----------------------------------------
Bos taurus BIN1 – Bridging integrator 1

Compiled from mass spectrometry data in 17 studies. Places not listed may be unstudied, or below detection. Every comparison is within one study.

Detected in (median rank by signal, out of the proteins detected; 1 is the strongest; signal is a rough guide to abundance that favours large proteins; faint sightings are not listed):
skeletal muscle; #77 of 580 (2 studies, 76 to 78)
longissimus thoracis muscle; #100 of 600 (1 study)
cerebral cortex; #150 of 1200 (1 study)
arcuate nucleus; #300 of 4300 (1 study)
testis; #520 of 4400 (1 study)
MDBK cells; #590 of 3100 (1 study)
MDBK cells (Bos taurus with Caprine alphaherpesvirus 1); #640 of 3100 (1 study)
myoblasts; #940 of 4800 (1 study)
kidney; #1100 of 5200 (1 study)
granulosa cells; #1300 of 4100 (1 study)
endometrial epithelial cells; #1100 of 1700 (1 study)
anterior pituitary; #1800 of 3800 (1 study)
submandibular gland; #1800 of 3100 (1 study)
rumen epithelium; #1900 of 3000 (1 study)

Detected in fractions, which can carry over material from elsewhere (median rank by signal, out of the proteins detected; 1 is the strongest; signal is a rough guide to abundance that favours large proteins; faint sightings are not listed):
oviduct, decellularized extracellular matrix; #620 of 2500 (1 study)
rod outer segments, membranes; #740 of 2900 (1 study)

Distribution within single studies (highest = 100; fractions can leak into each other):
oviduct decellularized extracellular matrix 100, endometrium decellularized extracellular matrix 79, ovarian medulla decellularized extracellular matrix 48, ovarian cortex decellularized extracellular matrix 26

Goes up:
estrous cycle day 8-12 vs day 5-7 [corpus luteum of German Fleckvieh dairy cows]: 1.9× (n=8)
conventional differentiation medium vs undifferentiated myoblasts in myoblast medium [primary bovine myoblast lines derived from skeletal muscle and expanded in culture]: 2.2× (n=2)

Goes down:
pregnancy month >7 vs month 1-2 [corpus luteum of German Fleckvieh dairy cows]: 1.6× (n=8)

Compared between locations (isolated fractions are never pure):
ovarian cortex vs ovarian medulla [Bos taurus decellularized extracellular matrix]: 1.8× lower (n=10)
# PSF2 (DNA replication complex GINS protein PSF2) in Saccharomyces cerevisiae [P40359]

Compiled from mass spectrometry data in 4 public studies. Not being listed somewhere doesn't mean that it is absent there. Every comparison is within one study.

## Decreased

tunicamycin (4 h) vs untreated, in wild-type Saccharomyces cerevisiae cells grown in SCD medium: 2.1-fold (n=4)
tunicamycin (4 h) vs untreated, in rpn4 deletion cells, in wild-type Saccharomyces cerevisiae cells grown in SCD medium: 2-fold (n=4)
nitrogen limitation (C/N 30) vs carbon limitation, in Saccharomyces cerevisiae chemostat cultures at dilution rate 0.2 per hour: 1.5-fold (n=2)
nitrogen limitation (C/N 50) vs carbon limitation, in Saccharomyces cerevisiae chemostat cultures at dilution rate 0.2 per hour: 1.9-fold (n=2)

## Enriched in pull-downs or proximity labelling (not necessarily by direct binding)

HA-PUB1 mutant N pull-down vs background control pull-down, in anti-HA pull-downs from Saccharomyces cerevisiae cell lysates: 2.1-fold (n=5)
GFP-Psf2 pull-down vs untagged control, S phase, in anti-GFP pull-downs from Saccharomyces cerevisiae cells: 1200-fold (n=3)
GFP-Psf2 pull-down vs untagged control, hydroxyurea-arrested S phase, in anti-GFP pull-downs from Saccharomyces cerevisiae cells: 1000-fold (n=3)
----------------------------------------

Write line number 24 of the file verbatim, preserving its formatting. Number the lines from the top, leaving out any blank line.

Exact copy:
estrous cycle day 8-12 vs day 5-7 [corpus luteum of German Fleckvieh dairy cows]: 1.9× (n=8)